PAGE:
While you can see the same engine and dimension specs for every compact SUV here, for this comparison with the Escape, we've decided to define "top rivals" as those that the 2018 model was most frequently cross-shopped with: the 2019 Chevy Equinox, 2019 Honda CR-V, 2019 Nissan Rogue, 2019 Subaru Forester and 2019 Toyota RAV4. Also, for the purposes of this comparison, we're only looking at each vehicle's gasoline internal combustion engines, so we're leaving out the hybrid versions of the Escape, Rogue, RAV4 and the diesel Equinox. Now, let's check out the stats.
How big are they?
The 2020 Ford Escape is impressively light, coming in just 25 pounds heavier than the lightest Chevy Equinox. Matching the light weight is a lack of length, as the Escape is the shortest of the bunch. But it has the second longest wheelbase and the most width.
Despite having some exterior numbers that could translate into impressive interior room, the Escape comes up midpack for rear legroom, and second to last for cargo space just ahead of the Equinox. For rear legroom and cargo space behind the rear seats, the Honda CR-V is the clear champ, and for the maximum amount of cargo room, you should check out the Subaru Forester.
How do their engines and fuel economy compare?
When it comes to standard engines, all of the competition is very close in numbers, and they get there in very different ways. The 2020 Ford Escape takes the most unique path using the only three-cylinder engine in the class, but with 180 horsepower and 177 pound-feet of torque, it's right on par with the CR-V, Rogue and Forester. The latter of those also has a unique take on propulsion with the only flat engine of the group. But the most powerful of the standard engines is the 203-horsepower unit under the hood of the RAV4, and the Equinox's turbo four-cylinder makes the most torque at 203. Combined fuel economy is nearly identical for all of these vehicles, too, with the turbo Honda CR-V and the naturally aspirated Toyota RAV4 eking out a slight edge with 30 mpg. Unfortunately, we don't know where the Escape lands because fuel economy hasn't yet been announced.
But if you really want some gusto from your crossover, you'll need to go with either the Escape or the Equinox, the only vehicles to offer substantially more powerful optional gas engines. Of the two, we give the edge to the Escape because, while its down 2 horsepower, it has 15 more pound-feet of torque.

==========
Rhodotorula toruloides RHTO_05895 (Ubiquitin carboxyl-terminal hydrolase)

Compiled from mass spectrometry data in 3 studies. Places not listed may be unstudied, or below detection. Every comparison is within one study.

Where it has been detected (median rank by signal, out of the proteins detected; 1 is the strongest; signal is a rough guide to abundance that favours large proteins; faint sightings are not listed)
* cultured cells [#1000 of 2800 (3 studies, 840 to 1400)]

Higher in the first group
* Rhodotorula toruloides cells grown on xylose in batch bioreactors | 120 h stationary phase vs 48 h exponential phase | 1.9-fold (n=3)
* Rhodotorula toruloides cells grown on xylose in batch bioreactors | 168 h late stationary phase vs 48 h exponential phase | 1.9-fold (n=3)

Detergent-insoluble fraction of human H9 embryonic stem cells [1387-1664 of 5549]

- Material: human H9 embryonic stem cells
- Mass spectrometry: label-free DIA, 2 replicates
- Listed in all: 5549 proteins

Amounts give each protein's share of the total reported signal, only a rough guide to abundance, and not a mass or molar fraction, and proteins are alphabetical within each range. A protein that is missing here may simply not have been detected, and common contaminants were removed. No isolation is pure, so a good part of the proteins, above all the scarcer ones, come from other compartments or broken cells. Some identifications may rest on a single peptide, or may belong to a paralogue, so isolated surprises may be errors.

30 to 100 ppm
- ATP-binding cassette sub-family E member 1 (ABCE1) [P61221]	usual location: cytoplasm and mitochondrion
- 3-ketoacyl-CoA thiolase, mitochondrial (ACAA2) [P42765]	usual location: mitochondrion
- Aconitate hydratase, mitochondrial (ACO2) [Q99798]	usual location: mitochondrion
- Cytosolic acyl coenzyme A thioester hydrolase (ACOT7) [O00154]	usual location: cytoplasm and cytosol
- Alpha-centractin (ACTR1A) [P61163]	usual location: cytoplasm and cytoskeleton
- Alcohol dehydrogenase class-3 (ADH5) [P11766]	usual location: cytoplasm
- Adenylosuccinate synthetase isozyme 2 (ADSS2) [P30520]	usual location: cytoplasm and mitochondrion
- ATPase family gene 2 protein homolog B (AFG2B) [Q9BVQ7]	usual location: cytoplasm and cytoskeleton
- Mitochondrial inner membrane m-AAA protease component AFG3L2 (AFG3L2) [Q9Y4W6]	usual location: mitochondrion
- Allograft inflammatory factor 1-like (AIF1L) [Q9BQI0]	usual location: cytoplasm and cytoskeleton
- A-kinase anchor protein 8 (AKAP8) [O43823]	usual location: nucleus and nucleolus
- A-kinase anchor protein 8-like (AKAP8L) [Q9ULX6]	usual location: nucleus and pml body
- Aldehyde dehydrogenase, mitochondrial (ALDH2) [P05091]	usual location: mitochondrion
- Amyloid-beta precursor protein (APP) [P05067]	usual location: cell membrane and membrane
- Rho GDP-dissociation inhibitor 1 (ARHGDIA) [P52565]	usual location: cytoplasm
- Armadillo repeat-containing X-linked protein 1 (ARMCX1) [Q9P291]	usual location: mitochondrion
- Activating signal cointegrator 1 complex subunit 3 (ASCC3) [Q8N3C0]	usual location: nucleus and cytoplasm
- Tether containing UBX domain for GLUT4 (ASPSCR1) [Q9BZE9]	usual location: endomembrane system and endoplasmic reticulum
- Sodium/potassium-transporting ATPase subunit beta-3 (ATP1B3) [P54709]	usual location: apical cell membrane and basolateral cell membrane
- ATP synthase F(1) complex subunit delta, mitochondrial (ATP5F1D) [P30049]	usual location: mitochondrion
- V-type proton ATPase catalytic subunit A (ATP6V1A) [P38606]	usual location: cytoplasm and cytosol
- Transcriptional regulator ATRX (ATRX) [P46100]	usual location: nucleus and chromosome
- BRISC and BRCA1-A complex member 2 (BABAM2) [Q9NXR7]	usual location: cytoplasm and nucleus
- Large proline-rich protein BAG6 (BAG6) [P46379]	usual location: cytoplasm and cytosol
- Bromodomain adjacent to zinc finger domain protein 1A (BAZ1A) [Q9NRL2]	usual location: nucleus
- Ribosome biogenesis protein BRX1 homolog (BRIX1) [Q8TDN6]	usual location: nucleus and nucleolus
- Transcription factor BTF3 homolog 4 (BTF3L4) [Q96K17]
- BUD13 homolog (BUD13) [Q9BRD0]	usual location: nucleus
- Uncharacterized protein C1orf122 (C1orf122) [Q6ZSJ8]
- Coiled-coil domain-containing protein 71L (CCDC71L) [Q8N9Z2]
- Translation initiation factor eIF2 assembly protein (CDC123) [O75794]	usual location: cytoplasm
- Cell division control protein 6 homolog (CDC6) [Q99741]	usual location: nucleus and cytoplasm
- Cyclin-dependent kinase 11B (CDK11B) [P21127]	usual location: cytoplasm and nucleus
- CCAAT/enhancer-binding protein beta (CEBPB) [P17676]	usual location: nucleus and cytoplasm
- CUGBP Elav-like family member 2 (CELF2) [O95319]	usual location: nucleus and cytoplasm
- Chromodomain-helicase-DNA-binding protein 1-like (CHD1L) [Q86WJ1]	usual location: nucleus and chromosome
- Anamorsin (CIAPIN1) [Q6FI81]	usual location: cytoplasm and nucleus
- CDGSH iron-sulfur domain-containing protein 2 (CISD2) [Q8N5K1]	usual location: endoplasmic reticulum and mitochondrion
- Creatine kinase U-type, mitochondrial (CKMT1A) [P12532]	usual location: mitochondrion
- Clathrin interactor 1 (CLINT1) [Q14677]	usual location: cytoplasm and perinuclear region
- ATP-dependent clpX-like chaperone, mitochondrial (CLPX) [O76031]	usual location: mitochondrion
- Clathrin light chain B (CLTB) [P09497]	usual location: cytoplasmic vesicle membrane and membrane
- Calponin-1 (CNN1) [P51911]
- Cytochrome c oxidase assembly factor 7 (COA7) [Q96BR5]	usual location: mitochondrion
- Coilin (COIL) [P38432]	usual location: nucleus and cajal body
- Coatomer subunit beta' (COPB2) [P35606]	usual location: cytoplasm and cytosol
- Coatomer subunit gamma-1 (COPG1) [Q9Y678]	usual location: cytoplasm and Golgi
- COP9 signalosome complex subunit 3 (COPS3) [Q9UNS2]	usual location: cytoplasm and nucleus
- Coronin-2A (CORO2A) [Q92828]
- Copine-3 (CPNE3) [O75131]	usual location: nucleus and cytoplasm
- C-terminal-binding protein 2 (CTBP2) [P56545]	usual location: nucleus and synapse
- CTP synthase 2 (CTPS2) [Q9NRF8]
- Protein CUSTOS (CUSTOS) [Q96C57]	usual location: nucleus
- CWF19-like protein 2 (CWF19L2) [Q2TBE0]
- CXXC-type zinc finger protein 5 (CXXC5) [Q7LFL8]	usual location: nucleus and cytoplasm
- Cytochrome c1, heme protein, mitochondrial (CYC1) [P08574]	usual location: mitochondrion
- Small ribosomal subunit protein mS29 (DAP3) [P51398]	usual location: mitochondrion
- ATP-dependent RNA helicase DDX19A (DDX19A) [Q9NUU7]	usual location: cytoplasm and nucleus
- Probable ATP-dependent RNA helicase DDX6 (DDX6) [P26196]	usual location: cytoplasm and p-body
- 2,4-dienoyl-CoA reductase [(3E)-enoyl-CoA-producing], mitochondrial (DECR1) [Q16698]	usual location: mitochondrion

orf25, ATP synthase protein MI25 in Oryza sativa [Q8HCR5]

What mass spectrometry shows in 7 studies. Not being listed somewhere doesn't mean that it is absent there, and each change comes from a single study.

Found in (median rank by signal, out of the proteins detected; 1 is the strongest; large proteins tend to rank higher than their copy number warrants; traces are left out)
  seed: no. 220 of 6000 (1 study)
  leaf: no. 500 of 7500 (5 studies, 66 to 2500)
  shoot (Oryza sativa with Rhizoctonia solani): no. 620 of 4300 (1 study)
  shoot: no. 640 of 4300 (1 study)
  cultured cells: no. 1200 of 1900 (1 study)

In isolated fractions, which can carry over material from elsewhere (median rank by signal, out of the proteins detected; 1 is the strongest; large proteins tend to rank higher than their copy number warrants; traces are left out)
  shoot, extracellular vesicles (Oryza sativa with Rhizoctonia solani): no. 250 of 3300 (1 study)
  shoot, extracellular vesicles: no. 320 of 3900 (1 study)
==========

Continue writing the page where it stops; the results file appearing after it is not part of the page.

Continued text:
Worth noting is the Subaru Forester is the only one of these vehicles to have all-wheel drive standard. To get it on any of the other vehicles will cost extra and often drops fuel economy by one or two mpg.
Another thing to keep in mind is what transmission each vehicle uses. Although CVT transmissions have come a long way, they can still occasionally be buzzy and create a "rubber-band" sensation has it holds rpms. The Subaru, Honda and Nissan all use CVTs. If you don't like that sensation, you'll want to go with the Ford, Chevy or Toyota, all of which use more conventional automatic transmissions.
How much do they cost?Ford hasn't released pricing information for the Escape yet. That info will likely come closer to the crossover's on-sale date this fall. But among the other crossovers, the one with the lowest base price is the Equinox at $24,995. The most expensive base crossover is the RAV4 with a starting price of $26,595. The Forester, Rogue and CR-V all fall in the $25,000 price bracket.
ConclusionsThe 2020 Ford Escape looks like it will certainly be competitive if not class-leading based on the numbers alone. As such, it will occupy a place similar to the outgoing model. But the numbers are only part of the picture. A full conclusion will only be possible once we've driven it. So stay tuned for a full review from us in the near future, and be sure to check out our reviews (linked below) of the other crossovers for more detailed observations.
How they compare in pictures
2020 Ford Escape